Complete Build Journal


More Hood and Body Work (Trim for Rectangle Tail Lamps)

More body work as I do a couple of passes of filler in the hood scoop. I'm trying to put a thin coat on and round out the edges of the scoop to where it meets the hood. I realize when doing these things, that there is a "what I think is right" and a "how it should be" way to a lot of these items. And I'm not sure where I fall.

I'm glad to be doing the body work, and it has been a great experience so far.

2nd pass:

I've also trimmed out the body for the rectangle tail lamps.

I'm going to need to add fiberglass to get my mounting hole.

If you do these 2 bulb rectangle light boxes, don't make one 3.5" long as I did. The nut that holds the light to the box interferes with the box. Maybe 3.25" or even 3" with larger flanges would be better. (gold nut on the side)

I'm going to need to make extensions or get longer bolts to get past that wall. Otherwise, it's going to be a tricky one to change out a bulb.

Speaking of bulbs, I purchased some LED's to fit in my 1157 socket. I'll try these out soon.

I realize I just told you not to make your box 3.5" long.  But as I look at this photo below, I realize that I wouldn't have been able to fit these LEDs in if I made mine smaller.



Yesterday, I started on the hood.

 I'll be lining up the scoop first, and hoping that it gets the rest of the hood in line with where it should be. I've heard that it's sometimes been an alignment issue, but I'm going to cross my fingers.

 I'll be trying to get a 3/16"ish even gap around the hood. right now, the hood is larger than the opening, so a little trimming will be needed to get it in the hole.  This is a stir stick in the gap.

I put 5/16" weather stripping on the body to lift the hood in plane with the body.

When flipping the hood upside down to smooth the scoop with body filler:

The first question I had was about the "adhesive" that bonded the scoop to the hood.

 I now suspect that it is a resin to bond the two together. I sanded down the extra with 40 grit, and tried to bring the edges together under the scoop.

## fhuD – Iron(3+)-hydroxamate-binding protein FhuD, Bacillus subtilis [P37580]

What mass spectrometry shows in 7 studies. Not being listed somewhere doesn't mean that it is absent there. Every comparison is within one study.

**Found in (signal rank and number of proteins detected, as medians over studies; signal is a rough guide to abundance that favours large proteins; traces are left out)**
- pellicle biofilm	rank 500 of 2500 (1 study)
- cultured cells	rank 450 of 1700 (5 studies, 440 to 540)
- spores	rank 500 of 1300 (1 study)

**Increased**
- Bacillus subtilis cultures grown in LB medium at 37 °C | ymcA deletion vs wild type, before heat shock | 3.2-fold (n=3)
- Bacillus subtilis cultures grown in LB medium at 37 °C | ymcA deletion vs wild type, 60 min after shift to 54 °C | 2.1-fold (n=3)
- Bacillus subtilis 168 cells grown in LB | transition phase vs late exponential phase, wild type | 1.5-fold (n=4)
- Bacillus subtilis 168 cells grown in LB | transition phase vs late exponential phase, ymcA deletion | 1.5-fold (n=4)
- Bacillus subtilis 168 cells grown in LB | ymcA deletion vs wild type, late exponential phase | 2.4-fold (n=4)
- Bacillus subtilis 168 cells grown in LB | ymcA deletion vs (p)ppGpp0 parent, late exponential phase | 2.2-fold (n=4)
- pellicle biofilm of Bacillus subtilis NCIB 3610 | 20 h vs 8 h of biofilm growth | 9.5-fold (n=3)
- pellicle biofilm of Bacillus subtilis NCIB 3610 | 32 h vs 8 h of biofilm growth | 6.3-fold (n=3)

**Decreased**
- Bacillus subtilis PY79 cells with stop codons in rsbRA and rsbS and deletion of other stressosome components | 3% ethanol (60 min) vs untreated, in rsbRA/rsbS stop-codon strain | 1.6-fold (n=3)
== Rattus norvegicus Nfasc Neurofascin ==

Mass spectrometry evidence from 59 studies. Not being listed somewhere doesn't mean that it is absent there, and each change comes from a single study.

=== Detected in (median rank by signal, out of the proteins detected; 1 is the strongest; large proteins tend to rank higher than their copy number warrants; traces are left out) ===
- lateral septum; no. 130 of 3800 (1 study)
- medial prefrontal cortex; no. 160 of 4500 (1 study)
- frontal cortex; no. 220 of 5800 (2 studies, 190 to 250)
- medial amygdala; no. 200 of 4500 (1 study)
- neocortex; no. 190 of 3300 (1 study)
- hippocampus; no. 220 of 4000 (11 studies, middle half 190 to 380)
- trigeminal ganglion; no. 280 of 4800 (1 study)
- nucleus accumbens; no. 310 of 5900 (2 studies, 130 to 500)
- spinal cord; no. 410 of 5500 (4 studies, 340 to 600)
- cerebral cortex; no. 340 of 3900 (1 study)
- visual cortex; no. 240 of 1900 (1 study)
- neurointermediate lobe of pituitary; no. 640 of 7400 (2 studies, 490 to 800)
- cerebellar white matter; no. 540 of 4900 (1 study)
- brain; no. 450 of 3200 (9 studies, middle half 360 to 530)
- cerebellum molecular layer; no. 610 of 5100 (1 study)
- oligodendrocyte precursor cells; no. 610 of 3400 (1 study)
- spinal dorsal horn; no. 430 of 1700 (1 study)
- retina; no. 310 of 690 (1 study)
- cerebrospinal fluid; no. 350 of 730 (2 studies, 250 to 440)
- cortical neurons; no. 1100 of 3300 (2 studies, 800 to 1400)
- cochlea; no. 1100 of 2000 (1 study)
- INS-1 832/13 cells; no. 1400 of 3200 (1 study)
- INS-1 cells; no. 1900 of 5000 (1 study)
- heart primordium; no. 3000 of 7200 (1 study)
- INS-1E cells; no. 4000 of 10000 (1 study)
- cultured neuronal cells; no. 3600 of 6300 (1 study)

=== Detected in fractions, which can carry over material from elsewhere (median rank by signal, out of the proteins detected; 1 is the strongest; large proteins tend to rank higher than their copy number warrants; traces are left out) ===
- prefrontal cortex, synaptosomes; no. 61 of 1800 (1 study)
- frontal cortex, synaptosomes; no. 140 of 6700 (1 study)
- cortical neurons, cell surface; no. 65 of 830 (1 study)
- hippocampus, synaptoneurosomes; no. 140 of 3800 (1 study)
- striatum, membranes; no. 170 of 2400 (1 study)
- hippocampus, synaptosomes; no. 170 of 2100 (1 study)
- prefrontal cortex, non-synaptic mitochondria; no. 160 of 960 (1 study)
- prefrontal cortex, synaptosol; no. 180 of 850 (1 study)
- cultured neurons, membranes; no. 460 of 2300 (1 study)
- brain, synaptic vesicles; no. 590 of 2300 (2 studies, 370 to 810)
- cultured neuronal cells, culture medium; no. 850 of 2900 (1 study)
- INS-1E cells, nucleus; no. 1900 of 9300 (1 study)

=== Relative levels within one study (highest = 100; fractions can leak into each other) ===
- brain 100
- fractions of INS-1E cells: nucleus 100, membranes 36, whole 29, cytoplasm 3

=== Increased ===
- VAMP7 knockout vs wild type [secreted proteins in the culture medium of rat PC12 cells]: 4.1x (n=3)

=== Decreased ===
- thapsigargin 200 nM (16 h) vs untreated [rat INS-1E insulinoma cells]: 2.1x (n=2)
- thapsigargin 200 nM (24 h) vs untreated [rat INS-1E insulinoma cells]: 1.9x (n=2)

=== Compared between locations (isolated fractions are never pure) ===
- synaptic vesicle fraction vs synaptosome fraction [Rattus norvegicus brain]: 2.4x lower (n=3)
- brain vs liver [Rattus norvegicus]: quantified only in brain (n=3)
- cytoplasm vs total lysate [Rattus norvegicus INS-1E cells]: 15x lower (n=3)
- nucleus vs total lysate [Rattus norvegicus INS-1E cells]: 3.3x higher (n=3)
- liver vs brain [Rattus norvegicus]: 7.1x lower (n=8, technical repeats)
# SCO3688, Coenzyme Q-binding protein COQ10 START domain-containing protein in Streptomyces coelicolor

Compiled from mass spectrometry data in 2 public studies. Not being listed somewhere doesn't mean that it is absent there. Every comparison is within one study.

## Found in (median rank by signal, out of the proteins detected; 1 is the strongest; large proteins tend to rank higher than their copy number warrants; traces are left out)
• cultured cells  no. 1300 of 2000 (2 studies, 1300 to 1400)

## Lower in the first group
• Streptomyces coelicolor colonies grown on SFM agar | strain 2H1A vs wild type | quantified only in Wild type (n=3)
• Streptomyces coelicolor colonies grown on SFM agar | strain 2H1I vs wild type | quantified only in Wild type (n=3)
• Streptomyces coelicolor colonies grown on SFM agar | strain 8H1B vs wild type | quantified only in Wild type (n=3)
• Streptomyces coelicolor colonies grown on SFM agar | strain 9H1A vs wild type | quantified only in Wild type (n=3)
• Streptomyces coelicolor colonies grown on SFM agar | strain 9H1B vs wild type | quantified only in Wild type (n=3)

I then softened up the grit to 80 grit and got the hard to reach places. Today, I'll put some filler in there to eliminate the fiberglass pattern.

I'll also be doing a little extension inside the scoop, so I sanded the gelcoat down to the fiberglass to be able to bond on my extension.


Starting a competition dash

This weekend I brought home some aluminum from work that was going to be thrown out.  It is some 0.043 with a nice brushed look on one side.

My first attempt at putting gauges in place went okay, but the aluminum was too thick to bend at the corners.   I also broke off part of the material when putting the 90degree bend in the material.  So I wanted to try again.

I took a 15" x 72" piece and traced the outline of the dash profile that came from Factory Five onto this sheet.  

I then cut out the profile with aluminum snips and sanded the edges with 100 grit.  This took away the sharp edges.

When putting the 90 degree bend in the material, I tried to keep a soft bend so that the aluminum won't crack.  It worked by putting it over the edge of my workbench plywood and hitting it into shape with a rubber mallet.   Unfortunately, I did get some cracking at the edges.  That can be patched with some JB Weld.

The only hole I traced and transferred from the template to this piece was the steering wheel hole.   When cutting it out, I used a hole saw that seemed to come out too big. Because it's an oval, there are two drill pilot holes.  Because my first hole came out to big, it interfered with the pilot hole on the second half of the oval.  Therefore, I've got cut marks showing where I don't want them.   I learned to do the hole saw cutting from the back, so if there are mistakes it doesn't show up as easily.

I'm going to try to stay with the brushed aluminum look.  I like it with the black faced gauges.

First, I marked the hole locations with a center punch
Next I used my #30 drill bit for pilot holes
Then, I broke out the Hole Saw Kit
4" hole saw was used for the speedo and tach.  
2" hole saw was used for the 2" gauges
step drill up to 1/2" was used for switches
3/4" hole saw then I sanded it out to make it larger with a dremel to fit the horn button.

Those step drill bits were perfect for this application!

All in all, I think it looks great!